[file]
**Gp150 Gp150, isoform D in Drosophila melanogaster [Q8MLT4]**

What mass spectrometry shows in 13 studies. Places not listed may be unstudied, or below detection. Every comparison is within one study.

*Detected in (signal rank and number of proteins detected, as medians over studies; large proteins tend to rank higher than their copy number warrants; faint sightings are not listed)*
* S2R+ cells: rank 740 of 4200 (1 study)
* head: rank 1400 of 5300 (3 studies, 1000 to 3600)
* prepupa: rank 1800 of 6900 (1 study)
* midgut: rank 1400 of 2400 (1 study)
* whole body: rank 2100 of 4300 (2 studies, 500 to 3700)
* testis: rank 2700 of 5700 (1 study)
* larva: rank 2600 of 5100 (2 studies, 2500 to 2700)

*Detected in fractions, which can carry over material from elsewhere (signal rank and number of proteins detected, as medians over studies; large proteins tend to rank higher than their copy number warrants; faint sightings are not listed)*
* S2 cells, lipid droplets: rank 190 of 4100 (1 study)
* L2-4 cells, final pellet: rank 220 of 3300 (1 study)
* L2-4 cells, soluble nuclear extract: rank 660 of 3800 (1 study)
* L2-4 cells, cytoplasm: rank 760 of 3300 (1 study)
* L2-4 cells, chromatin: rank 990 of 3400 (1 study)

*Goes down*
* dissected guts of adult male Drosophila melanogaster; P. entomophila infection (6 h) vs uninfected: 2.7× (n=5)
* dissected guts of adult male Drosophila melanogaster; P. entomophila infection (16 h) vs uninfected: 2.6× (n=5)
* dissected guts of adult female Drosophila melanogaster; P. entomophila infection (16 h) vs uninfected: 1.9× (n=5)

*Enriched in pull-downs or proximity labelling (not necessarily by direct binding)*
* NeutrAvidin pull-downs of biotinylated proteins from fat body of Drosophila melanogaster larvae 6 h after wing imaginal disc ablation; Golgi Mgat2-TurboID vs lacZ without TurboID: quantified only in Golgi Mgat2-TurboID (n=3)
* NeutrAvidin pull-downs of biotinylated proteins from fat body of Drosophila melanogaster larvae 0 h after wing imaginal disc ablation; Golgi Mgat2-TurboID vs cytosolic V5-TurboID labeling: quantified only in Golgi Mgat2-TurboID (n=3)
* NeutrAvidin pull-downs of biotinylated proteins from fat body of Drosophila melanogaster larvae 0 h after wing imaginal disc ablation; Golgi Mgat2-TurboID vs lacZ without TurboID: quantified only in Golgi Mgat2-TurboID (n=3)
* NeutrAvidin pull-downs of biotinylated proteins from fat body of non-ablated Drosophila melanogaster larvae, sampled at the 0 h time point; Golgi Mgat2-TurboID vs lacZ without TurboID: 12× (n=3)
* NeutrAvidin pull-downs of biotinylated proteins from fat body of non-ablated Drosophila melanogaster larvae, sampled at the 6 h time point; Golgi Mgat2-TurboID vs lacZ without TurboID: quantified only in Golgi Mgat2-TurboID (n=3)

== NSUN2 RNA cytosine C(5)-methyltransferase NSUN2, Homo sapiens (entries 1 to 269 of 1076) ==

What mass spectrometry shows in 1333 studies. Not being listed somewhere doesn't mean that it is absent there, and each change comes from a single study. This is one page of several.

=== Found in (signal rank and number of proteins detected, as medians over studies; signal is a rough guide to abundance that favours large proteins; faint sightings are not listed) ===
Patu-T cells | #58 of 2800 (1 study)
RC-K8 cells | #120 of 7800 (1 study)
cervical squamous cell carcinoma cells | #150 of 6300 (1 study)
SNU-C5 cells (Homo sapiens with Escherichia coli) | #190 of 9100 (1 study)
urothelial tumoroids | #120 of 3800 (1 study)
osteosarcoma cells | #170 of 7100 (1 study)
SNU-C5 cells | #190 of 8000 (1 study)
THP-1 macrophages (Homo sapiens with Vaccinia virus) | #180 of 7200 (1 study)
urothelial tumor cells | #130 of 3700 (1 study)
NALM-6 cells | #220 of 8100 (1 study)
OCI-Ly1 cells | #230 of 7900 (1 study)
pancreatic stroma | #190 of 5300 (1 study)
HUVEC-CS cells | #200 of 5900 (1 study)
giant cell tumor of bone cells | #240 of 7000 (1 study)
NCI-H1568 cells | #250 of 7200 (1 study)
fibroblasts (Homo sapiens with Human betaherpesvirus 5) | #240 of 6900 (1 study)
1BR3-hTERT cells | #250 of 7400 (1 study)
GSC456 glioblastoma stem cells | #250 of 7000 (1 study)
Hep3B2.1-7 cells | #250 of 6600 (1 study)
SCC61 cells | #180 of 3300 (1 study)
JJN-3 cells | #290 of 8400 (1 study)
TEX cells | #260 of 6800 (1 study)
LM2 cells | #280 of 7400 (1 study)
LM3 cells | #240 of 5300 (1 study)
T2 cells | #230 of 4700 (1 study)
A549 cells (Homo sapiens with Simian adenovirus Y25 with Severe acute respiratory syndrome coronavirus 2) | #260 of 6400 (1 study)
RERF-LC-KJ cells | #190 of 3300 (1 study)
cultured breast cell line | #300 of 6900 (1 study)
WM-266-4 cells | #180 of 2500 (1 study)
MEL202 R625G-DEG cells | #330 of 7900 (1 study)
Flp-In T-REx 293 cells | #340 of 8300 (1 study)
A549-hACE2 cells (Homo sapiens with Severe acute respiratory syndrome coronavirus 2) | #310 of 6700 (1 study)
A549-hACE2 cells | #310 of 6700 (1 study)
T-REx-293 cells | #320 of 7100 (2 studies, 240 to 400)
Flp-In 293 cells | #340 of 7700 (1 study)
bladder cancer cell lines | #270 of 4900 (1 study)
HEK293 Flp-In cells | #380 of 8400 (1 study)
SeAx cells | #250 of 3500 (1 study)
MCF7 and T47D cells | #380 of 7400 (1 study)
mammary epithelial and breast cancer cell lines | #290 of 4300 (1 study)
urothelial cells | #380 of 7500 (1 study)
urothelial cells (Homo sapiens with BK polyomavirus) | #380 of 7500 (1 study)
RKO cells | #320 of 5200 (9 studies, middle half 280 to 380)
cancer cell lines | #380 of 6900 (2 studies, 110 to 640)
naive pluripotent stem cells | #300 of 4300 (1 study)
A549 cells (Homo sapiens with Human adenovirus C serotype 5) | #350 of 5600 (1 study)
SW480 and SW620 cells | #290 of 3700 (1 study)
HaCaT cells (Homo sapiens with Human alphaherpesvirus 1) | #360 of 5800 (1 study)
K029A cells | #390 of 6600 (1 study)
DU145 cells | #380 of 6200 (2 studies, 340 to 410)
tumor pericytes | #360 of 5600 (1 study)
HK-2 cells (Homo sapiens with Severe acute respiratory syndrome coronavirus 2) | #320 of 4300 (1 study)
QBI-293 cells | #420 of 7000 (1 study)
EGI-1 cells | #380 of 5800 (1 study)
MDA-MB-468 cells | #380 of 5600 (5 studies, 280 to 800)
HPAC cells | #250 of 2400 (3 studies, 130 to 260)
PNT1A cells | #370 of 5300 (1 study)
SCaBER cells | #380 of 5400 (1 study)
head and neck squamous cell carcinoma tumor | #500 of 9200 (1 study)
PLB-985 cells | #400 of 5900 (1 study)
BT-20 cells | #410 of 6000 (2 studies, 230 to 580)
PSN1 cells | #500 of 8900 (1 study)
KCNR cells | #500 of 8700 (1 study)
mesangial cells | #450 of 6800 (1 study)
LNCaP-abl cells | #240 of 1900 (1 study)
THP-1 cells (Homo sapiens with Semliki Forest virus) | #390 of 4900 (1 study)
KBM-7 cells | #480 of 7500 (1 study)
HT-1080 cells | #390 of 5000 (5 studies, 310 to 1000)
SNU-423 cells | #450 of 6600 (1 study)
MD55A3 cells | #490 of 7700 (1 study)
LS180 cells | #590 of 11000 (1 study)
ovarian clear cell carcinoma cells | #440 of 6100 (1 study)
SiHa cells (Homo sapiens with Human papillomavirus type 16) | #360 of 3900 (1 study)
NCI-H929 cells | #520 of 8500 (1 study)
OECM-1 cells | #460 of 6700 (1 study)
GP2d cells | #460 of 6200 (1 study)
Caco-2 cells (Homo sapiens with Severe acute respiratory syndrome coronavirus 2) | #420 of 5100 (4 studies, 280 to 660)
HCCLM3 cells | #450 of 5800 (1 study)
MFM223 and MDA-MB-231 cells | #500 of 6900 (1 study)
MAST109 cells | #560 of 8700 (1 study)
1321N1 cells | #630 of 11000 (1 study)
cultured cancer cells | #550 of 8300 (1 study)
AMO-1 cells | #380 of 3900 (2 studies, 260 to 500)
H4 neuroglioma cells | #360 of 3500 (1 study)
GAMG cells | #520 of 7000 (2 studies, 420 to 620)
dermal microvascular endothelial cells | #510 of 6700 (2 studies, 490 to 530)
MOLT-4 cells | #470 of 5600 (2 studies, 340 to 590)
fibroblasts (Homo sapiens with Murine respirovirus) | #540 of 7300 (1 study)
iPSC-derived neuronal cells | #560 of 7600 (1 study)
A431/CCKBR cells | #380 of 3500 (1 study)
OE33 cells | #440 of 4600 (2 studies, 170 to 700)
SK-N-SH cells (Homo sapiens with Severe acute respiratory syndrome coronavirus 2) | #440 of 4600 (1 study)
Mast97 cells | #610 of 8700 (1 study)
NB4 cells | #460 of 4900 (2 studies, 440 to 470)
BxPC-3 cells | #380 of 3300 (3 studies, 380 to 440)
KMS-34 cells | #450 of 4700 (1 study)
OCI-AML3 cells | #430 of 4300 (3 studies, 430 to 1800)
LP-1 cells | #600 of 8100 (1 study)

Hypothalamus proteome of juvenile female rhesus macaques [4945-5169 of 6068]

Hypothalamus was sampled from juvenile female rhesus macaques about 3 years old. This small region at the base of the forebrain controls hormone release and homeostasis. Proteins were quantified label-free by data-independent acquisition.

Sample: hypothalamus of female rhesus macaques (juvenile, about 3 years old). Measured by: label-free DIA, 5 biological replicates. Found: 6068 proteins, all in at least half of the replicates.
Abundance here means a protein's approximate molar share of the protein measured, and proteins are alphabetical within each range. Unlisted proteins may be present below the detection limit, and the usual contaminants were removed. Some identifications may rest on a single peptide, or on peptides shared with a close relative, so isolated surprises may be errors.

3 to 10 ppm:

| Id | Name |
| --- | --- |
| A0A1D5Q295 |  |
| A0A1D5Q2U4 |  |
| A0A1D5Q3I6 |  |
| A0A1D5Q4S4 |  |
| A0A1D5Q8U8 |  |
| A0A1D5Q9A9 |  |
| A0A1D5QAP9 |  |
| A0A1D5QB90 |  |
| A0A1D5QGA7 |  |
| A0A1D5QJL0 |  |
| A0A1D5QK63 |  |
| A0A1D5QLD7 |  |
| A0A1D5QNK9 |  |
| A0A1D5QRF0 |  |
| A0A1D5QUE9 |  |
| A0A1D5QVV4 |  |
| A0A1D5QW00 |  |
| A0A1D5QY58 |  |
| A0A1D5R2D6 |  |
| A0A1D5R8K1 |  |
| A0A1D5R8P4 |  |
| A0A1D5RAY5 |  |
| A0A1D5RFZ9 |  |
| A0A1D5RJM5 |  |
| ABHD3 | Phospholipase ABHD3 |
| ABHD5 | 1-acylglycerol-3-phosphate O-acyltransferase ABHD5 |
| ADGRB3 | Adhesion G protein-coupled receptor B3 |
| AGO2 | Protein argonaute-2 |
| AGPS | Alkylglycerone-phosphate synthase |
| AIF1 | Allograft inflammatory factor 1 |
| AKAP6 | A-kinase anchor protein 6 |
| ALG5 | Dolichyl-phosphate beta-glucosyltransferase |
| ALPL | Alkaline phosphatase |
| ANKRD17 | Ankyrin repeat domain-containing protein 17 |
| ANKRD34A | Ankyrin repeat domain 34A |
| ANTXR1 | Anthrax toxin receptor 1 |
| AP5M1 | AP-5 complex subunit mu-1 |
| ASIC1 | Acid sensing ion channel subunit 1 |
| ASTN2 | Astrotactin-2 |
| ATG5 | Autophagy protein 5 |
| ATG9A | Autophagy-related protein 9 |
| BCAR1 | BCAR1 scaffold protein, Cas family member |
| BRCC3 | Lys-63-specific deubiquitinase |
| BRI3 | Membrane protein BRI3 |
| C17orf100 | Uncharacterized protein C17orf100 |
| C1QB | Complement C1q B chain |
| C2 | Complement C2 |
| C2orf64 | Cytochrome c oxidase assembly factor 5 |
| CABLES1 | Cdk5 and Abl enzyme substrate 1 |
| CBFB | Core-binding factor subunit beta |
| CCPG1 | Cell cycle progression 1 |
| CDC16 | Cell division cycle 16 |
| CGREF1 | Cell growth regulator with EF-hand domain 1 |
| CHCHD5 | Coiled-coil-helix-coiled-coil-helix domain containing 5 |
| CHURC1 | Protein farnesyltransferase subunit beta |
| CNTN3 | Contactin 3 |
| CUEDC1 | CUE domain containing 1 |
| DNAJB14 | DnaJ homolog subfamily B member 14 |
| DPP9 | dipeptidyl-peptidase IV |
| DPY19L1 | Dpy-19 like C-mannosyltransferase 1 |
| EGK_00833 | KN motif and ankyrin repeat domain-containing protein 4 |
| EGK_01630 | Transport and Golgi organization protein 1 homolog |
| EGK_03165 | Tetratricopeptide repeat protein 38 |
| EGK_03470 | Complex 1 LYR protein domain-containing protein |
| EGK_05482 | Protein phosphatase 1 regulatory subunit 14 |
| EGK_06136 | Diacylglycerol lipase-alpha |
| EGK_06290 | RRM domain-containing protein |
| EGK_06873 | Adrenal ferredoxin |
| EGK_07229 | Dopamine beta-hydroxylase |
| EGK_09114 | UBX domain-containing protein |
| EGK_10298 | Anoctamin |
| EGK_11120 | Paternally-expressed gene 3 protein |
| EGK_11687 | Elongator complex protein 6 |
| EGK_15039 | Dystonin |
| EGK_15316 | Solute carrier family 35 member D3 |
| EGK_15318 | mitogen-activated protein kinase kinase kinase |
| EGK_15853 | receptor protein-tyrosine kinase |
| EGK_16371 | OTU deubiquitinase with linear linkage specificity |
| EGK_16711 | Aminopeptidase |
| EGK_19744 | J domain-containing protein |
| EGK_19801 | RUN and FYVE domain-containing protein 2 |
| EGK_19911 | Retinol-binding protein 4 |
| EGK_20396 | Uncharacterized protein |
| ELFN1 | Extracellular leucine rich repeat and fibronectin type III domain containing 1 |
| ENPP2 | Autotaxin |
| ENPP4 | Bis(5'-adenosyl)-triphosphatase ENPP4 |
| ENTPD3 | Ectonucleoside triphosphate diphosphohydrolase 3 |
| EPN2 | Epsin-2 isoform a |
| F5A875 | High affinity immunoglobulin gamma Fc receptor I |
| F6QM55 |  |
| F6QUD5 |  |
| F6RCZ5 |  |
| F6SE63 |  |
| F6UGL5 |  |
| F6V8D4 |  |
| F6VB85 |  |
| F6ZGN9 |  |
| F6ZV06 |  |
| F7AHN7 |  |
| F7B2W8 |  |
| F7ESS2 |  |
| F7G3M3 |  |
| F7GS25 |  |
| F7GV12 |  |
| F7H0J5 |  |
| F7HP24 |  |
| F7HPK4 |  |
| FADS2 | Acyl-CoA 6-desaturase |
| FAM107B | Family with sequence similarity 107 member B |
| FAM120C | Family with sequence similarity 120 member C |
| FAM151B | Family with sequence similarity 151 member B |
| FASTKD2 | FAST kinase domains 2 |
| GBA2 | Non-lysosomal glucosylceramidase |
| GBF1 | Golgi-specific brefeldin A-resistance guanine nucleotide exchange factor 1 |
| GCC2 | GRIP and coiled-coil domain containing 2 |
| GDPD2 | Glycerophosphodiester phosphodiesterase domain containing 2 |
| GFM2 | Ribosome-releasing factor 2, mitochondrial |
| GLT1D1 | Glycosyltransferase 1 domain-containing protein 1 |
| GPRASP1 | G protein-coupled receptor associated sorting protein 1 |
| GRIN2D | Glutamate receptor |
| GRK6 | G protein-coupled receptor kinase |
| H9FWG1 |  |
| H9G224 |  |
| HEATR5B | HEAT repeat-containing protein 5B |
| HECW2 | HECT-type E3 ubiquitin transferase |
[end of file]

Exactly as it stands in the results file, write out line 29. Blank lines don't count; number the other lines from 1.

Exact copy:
=== Found in (signal rank and number of proteins detected, as medians over studies; signal is a rough guide to abundance that favours large proteins; faint sightings are not listed) ===